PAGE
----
- Outstanding First Feature: The Wound
- Outstanding Documentary Feature: Strong Island
- Audience Award for Narrative Feature: God's Own Country
- Audience Award for Documentary Feature: Chavela
- Audience Award for Short Film: Curmudgeons
Frameline41 (2017) Films
Struggling with survivor’s guilt from the early years of HIV/AIDS, Sam (Alan Cumming, in one of his best performances to date) is bewildered by a younger generation of carefree gay men with their social media, sexting, and seeming political indifference. But when he meets the seductive young Braeden at a bar, their pants quickly come down and, eventually, so does Sam’s ossified guard.
A powerful mix of biopic and documentary, Against the Law uses the story of gay rights activist Peter Wildeblood to explore the nearly forgotten world of gay men who lived in England in the 1950s, an era when homosexuality was illegal and gay men were aggressively persecuted and prosecuted.
“Why Alabama?” friends ask. “You must be crazy.” For lesbian couples living in a deeply conservative state, where same-sex families have no legal protections against discrimination, these are not unfamiliar words. When it comes to Southern hospitality, Alabama seems to have little to offer the women featured in Lary Embry and Carolyn Sherer’s stirring and empowering documentary.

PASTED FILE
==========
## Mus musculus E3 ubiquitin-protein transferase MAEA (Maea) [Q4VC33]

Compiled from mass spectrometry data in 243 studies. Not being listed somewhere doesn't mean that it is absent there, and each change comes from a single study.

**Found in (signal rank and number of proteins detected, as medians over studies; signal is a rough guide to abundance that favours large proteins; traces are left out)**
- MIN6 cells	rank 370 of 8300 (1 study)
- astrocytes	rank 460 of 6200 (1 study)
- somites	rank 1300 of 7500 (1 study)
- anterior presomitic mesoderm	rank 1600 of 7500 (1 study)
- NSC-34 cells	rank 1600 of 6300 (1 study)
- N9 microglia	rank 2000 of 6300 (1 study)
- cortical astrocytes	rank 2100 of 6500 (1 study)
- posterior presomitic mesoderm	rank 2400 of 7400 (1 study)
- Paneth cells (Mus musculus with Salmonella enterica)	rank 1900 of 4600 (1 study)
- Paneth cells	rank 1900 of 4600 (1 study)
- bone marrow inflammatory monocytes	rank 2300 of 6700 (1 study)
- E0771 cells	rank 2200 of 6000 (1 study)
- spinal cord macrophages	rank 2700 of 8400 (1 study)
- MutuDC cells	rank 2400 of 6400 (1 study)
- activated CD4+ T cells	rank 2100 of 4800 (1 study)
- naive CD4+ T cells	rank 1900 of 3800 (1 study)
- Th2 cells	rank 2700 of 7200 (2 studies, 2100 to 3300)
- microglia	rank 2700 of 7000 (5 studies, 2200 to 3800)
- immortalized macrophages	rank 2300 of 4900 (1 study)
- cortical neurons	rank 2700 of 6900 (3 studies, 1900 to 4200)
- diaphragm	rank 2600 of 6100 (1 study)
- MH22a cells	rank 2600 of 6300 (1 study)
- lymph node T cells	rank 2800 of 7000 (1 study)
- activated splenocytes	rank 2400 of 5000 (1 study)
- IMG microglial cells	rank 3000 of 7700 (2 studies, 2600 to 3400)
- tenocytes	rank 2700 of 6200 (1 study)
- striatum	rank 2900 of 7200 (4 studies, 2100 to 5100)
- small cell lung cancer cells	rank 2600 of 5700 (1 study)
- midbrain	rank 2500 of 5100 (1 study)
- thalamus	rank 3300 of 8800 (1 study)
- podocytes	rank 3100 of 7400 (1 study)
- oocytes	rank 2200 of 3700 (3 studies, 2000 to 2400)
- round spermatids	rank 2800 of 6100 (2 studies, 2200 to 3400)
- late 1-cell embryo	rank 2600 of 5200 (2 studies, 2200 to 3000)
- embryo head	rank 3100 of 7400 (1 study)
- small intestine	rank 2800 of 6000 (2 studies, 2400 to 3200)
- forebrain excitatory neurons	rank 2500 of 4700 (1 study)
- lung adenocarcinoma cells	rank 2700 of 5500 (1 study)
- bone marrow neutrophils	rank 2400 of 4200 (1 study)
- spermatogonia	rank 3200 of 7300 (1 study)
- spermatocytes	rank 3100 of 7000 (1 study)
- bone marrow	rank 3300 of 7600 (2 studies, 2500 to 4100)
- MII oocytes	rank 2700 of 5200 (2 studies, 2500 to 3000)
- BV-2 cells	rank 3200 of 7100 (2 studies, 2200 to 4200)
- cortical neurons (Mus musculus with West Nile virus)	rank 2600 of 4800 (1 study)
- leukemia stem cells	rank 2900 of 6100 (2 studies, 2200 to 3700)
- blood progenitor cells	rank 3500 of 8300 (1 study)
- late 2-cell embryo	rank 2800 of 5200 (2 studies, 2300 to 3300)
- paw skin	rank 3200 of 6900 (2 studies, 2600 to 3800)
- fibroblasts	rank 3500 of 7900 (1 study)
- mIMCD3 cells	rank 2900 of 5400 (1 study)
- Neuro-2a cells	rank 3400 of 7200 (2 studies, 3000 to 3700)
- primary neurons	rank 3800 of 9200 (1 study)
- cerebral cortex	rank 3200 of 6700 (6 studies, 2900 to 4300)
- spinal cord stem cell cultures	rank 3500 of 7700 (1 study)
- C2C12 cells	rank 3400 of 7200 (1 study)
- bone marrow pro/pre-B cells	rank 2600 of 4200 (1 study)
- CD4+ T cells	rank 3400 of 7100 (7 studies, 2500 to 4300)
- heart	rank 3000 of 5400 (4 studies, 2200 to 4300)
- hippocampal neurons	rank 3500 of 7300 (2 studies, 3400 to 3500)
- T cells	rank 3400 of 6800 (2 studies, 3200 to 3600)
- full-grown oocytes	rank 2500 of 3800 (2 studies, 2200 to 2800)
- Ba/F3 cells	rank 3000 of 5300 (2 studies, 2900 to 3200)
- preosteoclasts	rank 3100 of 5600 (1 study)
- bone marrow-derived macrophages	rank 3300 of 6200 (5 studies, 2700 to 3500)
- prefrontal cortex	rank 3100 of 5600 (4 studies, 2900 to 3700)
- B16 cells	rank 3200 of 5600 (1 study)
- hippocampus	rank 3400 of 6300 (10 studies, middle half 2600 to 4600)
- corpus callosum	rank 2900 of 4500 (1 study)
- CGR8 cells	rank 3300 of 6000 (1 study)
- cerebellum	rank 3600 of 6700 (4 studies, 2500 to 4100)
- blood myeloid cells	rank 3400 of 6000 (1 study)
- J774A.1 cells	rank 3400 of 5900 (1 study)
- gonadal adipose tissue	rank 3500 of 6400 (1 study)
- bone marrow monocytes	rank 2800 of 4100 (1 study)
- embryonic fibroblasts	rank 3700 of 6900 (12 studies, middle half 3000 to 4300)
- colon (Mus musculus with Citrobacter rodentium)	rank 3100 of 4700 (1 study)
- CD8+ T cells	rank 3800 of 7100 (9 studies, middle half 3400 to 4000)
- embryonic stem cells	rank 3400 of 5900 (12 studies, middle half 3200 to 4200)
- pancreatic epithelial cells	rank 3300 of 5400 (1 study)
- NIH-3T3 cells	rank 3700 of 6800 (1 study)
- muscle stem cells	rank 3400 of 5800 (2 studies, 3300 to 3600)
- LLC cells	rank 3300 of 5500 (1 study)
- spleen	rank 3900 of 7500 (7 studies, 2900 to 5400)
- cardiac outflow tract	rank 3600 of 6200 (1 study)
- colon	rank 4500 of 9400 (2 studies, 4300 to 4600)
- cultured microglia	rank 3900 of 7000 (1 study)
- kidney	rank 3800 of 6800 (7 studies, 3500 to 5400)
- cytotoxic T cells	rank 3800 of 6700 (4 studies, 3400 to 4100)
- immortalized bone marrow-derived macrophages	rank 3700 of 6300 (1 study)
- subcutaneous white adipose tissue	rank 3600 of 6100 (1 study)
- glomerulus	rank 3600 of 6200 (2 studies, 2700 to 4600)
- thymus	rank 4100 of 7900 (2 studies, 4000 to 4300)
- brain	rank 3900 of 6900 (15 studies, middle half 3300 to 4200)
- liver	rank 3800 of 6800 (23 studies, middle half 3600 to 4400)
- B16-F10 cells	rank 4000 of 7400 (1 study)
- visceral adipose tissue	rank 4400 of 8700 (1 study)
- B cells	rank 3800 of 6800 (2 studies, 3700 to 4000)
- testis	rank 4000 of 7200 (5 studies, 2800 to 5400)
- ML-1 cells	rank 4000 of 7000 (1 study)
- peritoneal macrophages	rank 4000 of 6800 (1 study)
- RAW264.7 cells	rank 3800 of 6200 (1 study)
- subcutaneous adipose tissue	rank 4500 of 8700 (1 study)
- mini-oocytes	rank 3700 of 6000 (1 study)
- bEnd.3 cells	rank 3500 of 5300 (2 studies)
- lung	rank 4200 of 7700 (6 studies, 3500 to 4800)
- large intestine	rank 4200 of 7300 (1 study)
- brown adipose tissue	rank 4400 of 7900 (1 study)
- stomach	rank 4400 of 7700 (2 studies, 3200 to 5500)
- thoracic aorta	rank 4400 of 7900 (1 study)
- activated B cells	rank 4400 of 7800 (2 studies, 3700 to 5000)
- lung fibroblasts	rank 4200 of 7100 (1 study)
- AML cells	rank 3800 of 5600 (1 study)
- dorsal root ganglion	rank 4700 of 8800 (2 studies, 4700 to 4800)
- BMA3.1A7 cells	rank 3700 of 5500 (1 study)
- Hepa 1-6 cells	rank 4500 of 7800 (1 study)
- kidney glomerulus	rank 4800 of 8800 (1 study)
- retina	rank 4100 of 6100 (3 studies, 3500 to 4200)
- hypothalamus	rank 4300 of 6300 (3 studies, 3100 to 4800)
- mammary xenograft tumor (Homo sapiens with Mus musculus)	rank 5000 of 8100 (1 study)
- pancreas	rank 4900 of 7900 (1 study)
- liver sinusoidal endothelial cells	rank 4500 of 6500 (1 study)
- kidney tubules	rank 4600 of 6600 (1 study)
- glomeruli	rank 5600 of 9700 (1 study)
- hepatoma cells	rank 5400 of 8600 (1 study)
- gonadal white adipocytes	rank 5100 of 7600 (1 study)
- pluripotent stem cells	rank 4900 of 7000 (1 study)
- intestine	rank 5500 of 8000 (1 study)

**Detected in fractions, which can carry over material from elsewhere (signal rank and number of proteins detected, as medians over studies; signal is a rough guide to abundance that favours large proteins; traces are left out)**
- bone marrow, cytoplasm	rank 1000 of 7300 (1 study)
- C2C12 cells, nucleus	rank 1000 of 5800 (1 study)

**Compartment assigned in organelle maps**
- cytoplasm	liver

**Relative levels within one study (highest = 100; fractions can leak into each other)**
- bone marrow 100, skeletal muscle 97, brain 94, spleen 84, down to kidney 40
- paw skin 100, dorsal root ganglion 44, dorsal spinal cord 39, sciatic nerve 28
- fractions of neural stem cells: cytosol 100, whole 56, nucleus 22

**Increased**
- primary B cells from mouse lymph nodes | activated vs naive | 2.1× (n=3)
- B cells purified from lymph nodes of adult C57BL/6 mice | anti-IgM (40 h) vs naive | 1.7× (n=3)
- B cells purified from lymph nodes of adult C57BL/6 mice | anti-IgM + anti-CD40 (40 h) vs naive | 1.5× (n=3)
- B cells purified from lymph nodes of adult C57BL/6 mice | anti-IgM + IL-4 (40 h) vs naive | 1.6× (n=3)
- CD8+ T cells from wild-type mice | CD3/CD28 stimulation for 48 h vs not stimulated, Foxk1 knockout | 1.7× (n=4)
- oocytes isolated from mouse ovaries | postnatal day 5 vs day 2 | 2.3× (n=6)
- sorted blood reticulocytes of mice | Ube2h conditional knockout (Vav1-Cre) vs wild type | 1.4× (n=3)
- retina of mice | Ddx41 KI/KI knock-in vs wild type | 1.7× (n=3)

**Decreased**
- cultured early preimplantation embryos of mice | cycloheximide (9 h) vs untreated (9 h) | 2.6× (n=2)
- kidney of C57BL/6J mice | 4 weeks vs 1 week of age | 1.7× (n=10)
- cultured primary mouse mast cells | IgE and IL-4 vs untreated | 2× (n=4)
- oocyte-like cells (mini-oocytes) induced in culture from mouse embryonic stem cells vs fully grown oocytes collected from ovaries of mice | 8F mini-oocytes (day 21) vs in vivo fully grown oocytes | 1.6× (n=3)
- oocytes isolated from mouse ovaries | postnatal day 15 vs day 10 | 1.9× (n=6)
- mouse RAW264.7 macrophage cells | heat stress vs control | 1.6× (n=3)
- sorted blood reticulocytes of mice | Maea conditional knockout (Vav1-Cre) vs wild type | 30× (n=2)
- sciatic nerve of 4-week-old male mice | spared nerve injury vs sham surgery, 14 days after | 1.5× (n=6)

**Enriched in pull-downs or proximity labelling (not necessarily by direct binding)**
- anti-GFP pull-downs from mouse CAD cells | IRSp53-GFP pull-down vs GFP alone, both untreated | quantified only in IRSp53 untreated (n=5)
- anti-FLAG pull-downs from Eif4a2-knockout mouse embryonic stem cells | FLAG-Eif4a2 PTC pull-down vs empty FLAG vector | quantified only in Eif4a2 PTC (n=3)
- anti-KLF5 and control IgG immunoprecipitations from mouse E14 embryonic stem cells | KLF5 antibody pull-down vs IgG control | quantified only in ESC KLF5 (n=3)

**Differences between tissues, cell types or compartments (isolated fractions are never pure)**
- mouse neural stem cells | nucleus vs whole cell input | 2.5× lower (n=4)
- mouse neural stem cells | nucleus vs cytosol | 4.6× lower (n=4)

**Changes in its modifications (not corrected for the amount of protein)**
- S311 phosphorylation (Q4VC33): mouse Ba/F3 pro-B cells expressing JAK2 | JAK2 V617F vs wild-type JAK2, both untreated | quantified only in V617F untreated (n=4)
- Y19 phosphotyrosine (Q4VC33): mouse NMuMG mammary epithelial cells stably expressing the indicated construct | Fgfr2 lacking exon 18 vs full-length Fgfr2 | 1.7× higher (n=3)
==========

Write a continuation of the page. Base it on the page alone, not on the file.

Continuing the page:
Director Matt Wolf (Wild Combination: A Portrait of Arthur Russell, Frameline32) returns with a stunning short about Bayard Rustin. Rustin was the organizer of the March on Washington and one of the leaders of the civil rights movement. In the 1980s, Bayard adopted his younger lover, Walter Naegle, to obtain the legal protections of marriage. In this intimate love story, Walter remembers Bayard and a time when gay marriage was inconceivable.
It's a hot summer in New York and Frankie isn't having a good time. His dad's health is crumbling, his teenage buddies just want to get high, and a smart, beautiful girl has feelings for him — feelings he cannot reciprocate. Frankie's sexual curiosity about men leaves him lonely, which leads to risky, anonymous encounters.
After dropping everything to move west for her girlfriend’s career, Becks (Tony-award winner Lena Hall) discovers she’s been replaced by a “younger, hotter, LA set of tits.” Retreating to her Midwestern hometown, she moves back in with her ex-nun mom (Christine Lahti), and she might just find some romance, and herself, in the most unexpected of places.
Ruthless, relentless, and uncertified, BKPI is the private investigation crew of your dreams. Mo, a lesbian Korean American health aide, Dawn, an African American MTA worker, and Iram, an Arab American bodega owner, form BKPI to solve crimes for their immigrant neighbors in Brooklyn.